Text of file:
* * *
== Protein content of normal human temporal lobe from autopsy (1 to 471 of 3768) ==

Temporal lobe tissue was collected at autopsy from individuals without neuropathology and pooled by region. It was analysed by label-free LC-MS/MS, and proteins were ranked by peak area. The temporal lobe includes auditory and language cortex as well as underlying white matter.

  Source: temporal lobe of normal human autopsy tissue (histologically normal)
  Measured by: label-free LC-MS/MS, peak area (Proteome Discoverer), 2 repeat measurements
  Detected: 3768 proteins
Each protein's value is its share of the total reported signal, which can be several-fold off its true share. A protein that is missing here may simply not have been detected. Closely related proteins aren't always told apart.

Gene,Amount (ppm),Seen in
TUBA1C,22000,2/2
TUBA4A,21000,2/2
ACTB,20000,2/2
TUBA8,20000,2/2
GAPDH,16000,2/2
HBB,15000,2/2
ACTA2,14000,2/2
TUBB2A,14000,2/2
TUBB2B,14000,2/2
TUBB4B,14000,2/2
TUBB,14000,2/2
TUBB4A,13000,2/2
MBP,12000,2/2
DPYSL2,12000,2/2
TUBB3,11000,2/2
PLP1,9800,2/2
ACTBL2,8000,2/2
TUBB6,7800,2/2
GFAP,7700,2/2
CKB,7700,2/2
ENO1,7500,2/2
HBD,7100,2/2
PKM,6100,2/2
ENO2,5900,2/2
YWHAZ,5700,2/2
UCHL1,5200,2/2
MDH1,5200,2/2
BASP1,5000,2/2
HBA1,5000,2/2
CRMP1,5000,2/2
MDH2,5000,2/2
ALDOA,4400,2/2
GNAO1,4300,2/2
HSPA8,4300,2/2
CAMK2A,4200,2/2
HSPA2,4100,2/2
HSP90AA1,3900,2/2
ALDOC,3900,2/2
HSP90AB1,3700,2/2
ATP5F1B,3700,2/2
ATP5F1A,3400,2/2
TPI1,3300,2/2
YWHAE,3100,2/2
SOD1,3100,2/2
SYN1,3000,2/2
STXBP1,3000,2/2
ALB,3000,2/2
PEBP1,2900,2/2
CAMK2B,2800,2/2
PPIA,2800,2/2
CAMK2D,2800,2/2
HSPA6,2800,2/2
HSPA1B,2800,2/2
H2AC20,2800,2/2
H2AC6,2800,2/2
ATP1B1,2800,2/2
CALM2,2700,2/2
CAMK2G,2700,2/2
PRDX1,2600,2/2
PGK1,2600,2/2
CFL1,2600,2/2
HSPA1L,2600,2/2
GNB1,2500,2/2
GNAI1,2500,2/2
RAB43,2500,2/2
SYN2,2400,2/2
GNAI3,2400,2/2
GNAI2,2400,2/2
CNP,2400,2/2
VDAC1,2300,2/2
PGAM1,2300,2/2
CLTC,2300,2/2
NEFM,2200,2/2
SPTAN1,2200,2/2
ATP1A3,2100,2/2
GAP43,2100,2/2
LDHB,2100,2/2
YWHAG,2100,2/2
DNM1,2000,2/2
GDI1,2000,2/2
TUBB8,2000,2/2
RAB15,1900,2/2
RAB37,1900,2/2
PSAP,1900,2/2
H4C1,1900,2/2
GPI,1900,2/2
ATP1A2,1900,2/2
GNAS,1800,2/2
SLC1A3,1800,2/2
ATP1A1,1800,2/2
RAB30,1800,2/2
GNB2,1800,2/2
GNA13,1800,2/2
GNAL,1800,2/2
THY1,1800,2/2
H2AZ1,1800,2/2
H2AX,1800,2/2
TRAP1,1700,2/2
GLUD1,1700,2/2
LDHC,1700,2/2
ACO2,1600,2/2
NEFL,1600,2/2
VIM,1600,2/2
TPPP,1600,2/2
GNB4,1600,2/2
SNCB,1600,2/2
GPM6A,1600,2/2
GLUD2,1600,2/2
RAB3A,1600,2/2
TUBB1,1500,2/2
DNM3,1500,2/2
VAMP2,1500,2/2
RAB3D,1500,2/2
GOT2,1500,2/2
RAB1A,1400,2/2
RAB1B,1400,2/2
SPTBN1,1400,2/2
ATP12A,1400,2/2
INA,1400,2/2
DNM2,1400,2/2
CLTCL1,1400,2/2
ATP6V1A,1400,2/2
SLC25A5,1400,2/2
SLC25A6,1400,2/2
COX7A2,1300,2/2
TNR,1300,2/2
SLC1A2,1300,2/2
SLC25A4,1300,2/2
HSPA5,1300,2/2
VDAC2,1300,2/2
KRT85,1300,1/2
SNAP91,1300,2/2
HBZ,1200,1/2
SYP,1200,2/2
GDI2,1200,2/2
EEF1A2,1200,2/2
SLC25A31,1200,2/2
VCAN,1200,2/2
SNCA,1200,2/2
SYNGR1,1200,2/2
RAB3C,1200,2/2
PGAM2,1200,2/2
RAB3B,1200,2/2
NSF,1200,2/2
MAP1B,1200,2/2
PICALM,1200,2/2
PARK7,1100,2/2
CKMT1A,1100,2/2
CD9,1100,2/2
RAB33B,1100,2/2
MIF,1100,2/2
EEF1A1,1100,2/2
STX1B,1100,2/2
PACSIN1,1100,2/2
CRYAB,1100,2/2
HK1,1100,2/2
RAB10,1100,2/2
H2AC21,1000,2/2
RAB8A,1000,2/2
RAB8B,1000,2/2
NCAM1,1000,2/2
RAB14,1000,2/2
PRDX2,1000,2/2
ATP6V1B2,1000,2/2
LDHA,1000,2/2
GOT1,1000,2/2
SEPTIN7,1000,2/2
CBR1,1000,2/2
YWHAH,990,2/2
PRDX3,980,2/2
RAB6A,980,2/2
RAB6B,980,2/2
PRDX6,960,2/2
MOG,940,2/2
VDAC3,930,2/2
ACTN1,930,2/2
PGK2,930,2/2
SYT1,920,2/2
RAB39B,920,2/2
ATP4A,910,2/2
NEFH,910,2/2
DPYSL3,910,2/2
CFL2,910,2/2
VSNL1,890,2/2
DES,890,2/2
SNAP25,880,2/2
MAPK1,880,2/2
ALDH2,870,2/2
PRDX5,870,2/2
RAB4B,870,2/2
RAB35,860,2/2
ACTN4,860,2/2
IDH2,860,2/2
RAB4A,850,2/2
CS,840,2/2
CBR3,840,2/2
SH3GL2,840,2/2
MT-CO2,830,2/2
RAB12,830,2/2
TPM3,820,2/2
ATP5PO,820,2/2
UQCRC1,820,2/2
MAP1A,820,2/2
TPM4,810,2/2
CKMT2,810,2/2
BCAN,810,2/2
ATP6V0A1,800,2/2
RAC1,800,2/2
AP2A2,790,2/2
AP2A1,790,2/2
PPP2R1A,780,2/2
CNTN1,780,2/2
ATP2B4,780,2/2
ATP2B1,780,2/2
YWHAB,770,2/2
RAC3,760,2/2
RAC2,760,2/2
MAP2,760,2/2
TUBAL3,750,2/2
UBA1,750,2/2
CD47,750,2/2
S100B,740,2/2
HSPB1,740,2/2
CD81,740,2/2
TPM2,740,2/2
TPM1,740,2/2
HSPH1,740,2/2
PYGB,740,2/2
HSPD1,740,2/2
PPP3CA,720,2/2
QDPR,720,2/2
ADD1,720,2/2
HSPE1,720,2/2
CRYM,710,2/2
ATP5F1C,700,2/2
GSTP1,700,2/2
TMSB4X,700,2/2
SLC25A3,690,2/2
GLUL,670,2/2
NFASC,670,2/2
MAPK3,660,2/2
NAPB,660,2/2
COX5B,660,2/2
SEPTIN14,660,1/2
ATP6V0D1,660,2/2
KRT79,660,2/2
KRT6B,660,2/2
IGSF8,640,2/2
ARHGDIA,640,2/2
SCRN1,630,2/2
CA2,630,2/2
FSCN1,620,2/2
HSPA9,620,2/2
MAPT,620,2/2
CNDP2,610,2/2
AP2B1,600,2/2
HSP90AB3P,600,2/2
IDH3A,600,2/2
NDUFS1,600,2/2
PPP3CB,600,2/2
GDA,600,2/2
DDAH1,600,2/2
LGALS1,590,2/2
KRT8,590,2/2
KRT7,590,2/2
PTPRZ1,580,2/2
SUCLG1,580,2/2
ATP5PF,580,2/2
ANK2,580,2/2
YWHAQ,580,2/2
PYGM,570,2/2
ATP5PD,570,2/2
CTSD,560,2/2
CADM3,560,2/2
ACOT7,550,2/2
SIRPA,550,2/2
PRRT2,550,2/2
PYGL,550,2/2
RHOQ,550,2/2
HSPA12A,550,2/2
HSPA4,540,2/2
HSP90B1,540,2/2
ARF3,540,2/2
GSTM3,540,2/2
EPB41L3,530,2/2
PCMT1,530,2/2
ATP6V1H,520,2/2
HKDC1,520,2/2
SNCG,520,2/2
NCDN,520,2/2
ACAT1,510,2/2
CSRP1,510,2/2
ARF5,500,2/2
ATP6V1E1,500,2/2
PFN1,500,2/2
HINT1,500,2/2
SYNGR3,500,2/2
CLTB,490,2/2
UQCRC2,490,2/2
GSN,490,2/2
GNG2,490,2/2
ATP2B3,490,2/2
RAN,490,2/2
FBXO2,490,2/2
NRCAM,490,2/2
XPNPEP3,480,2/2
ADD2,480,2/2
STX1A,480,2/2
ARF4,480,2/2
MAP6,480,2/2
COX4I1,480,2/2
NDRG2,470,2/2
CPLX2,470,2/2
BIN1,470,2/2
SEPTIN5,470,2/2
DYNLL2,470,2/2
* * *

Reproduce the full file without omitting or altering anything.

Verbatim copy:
== Protein content of normal human temporal lobe from autopsy (1 to 471 of 3768) ==

Temporal lobe tissue was collected at autopsy from individuals without neuropathology and pooled by region. It was analysed by label-free LC-MS/MS, and proteins were ranked by peak area. The temporal lobe includes auditory and language cortex as well as underlying white matter.

  Source: temporal lobe of normal human autopsy tissue (histologically normal)
  Measured by: label-free LC-MS/MS, peak area (Proteome Discoverer), 2 repeat measurements
  Detected: 3768 proteins
Each protein's value is its share of the total reported signal, which can be several-fold off its true share. A protein that is missing here may simply not have been detected. Closely related proteins aren't always told apart.

Gene,Amount (ppm),Seen in
TUBA1C,22000,2/2
TUBA4A,21000,2/2
ACTB,20000,2/2
TUBA8,20000,2/2
GAPDH,16000,2/2
HBB,15000,2/2
ACTA2,14000,2/2
TUBB2A,14000,2/2
TUBB2B,14000,2/2
TUBB4B,14000,2/2
TUBB,14000,2/2
TUBB4A,13000,2/2
MBP,12000,2/2
DPYSL2,12000,2/2
TUBB3,11000,2/2
PLP1,9800,2/2
ACTBL2,8000,2/2
TUBB6,7800,2/2
GFAP,7700,2/2
CKB,7700,2/2
ENO1,7500,2/2
HBD,7100,2/2
PKM,6100,2/2
ENO2,5900,2/2
YWHAZ,5700,2/2
UCHL1,5200,2/2
MDH1,5200,2/2
BASP1,5000,2/2
HBA1,5000,2/2
CRMP1,5000,2/2
MDH2,5000,2/2
ALDOA,4400,2/2
GNAO1,4300,2/2
HSPA8,4300,2/2
CAMK2A,4200,2/2
HSPA2,4100,2/2
HSP90AA1,3900,2/2
ALDOC,3900,2/2
HSP90AB1,3700,2/2
ATP5F1B,3700,2/2
ATP5F1A,3400,2/2
TPI1,3300,2/2
YWHAE,3100,2/2
SOD1,3100,2/2
SYN1,3000,2/2
STXBP1,3000,2/2
ALB,3000,2/2
PEBP1,2900,2/2
CAMK2B,2800,2/2
PPIA,2800,2/2
CAMK2D,2800,2/2
HSPA6,2800,2/2
HSPA1B,2800,2/2
H2AC20,2800,2/2
H2AC6,2800,2/2
ATP1B1,2800,2/2
CALM2,2700,2/2
CAMK2G,2700,2/2
PRDX1,2600,2/2
PGK1,2600,2/2
CFL1,2600,2/2
HSPA1L,2600,2/2
GNB1,2500,2/2
GNAI1,2500,2/2
RAB43,2500,2/2
SYN2,2400,2/2
GNAI3,2400,2/2
GNAI2,2400,2/2
CNP,2400,2/2
VDAC1,2300,2/2
PGAM1,2300,2/2
CLTC,2300,2/2
NEFM,2200,2/2
SPTAN1,2200,2/2
ATP1A3,2100,2/2
GAP43,2100,2/2
LDHB,2100,2/2
YWHAG,2100,2/2
DNM1,2000,2/2
GDI1,2000,2/2
TUBB8,2000,2/2
RAB15,1900,2/2
RAB37,1900,2/2
PSAP,1900,2/2
H4C1,1900,2/2
GPI,1900,2/2
ATP1A2,1900,2/2
GNAS,1800,2/2
SLC1A3,1800,2/2
ATP1A1,1800,2/2
RAB30,1800,2/2
GNB2,1800,2/2
GNA13,1800,2/2
GNAL,1800,2/2
THY1,1800,2/2
H2AZ1,1800,2/2
H2AX,1800,2/2
TRAP1,1700,2/2
GLUD1,1700,2/2
LDHC,1700,2/2
ACO2,1600,2/2
NEFL,1600,2/2
VIM,1600,2/2
TPPP,1600,2/2
GNB4,1600,2/2
SNCB,1600,2/2
GPM6A,1600,2/2
GLUD2,1600,2/2
RAB3A,1600,2/2
TUBB1,1500,2/2
DNM3,1500,2/2
VAMP2,1500,2/2
RAB3D,1500,2/2
GOT2,1500,2/2
RAB1A,1400,2/2
RAB1B,1400,2/2
SPTBN1,1400,2/2
ATP12A,1400,2/2
INA,1400,2/2
DNM2,1400,2/2
CLTCL1,1400,2/2
ATP6V1A,1400,2/2
SLC25A5,1400,2/2
SLC25A6,1400,2/2
COX7A2,1300,2/2
TNR,1300,2/2
SLC1A2,1300,2/2
SLC25A4,1300,2/2
HSPA5,1300,2/2
VDAC2,1300,2/2
KRT85,1300,1/2
SNAP91,1300,2/2
HBZ,1200,1/2
SYP,1200,2/2
GDI2,1200,2/2
EEF1A2,1200,2/2
SLC25A31,1200,2/2
VCAN,1200,2/2
SNCA,1200,2/2
SYNGR1,1200,2/2
RAB3C,1200,2/2
PGAM2,1200,2/2
RAB3B,1200,2/2
NSF,1200,2/2
MAP1B,1200,2/2
PICALM,1200,2/2
PARK7,1100,2/2
CKMT1A,1100,2/2
CD9,1100,2/2
RAB33B,1100,2/2
MIF,1100,2/2
EEF1A1,1100,2/2
STX1B,1100,2/2
PACSIN1,1100,2/2
CRYAB,1100,2/2
HK1,1100,2/2
RAB10,1100,2/2
H2AC21,1000,2/2
RAB8A,1000,2/2
RAB8B,1000,2/2
NCAM1,1000,2/2
RAB14,1000,2/2
PRDX2,1000,2/2
ATP6V1B2,1000,2/2
LDHA,1000,2/2
GOT1,1000,2/2
SEPTIN7,1000,2/2
CBR1,1000,2/2
YWHAH,990,2/2
PRDX3,980,2/2
RAB6A,980,2/2
RAB6B,980,2/2
PRDX6,960,2/2
MOG,940,2/2
VDAC3,930,2/2
ACTN1,930,2/2
PGK2,930,2/2
SYT1,920,2/2
RAB39B,920,2/2
ATP4A,910,2/2
NEFH,910,2/2
DPYSL3,910,2/2
CFL2,910,2/2
VSNL1,890,2/2
DES,890,2/2
SNAP25,880,2/2
MAPK1,880,2/2
ALDH2,870,2/2
PRDX5,870,2/2
RAB4B,870,2/2
RAB35,860,2/2
ACTN4,860,2/2
IDH2,860,2/2
RAB4A,850,2/2
CS,840,2/2
CBR3,840,2/2
SH3GL2,840,2/2
MT-CO2,830,2/2
RAB12,830,2/2
TPM3,820,2/2
ATP5PO,820,2/2
UQCRC1,820,2/2
MAP1A,820,2/2
TPM4,810,2/2
CKMT2,810,2/2
BCAN,810,2/2
ATP6V0A1,800,2/2
RAC1,800,2/2
AP2A2,790,2/2
AP2A1,790,2/2
PPP2R1A,780,2/2
CNTN1,780,2/2
ATP2B4,780,2/2
ATP2B1,780,2/2
YWHAB,770,2/2
RAC3,760,2/2
RAC2,760,2/2
MAP2,760,2/2
TUBAL3,750,2/2
UBA1,750,2/2
CD47,750,2/2
S100B,740,2/2
HSPB1,740,2/2
CD81,740,2/2
TPM2,740,2/2
TPM1,740,2/2
HSPH1,740,2/2
PYGB,740,2/2
HSPD1,740,2/2
PPP3CA,720,2/2
QDPR,720,2/2
ADD1,720,2/2
HSPE1,720,2/2
CRYM,710,2/2
ATP5F1C,700,2/2
GSTP1,700,2/2
TMSB4X,700,2/2
SLC25A3,690,2/2
GLUL,670,2/2
NFASC,670,2/2
MAPK3,660,2/2
NAPB,660,2/2
COX5B,660,2/2
SEPTIN14,660,1/2
ATP6V0D1,660,2/2
KRT79,660,2/2
KRT6B,660,2/2
IGSF8,640,2/2
ARHGDIA,640,2/2
SCRN1,630,2/2
CA2,630,2/2
FSCN1,620,2/2
HSPA9,620,2/2
MAPT,620,2/2
CNDP2,610,2/2
AP2B1,600,2/2
HSP90AB3P,600,2/2
IDH3A,600,2/2
NDUFS1,600,2/2
PPP3CB,600,2/2
GDA,600,2/2
DDAH1,600,2/2
LGALS1,590,2/2
KRT8,590,2/2
KRT7,590,2/2
PTPRZ1,580,2/2
SUCLG1,580,2/2
ATP5PF,580,2/2
ANK2,580,2/2
YWHAQ,580,2/2
PYGM,570,2/2
ATP5PD,570,2/2
CTSD,560,2/2
CADM3,560,2/2
ACOT7,550,2/2
SIRPA,550,2/2
PRRT2,550,2/2
PYGL,550,2/2
RHOQ,550,2/2
HSPA12A,550,2/2
HSPA4,540,2/2
HSP90B1,540,2/2
ARF3,540,2/2
GSTM3,540,2/2
EPB41L3,530,2/2
PCMT1,530,2/2
ATP6V1H,520,2/2
HKDC1,520,2/2
SNCG,520,2/2
NCDN,520,2/2
ACAT1,510,2/2
CSRP1,510,2/2
ARF5,500,2/2
ATP6V1E1,500,2/2
PFN1,500,2/2
HINT1,500,2/2
SYNGR3,500,2/2
CLTB,490,2/2
UQCRC2,490,2/2
GSN,490,2/2
GNG2,490,2/2
ATP2B3,490,2/2
RAN,490,2/2
FBXO2,490,2/2
NRCAM,490,2/2
XPNPEP3,480,2/2
ADD2,480,2/2
STX1A,480,2/2
ARF4,480,2/2
MAP6,480,2/2
COX4I1,480,2/2
NDRG2,470,2/2
CPLX2,470,2/2
BIN1,470,2/2
SEPTIN5,470,2/2
DYNLL2,470,2/2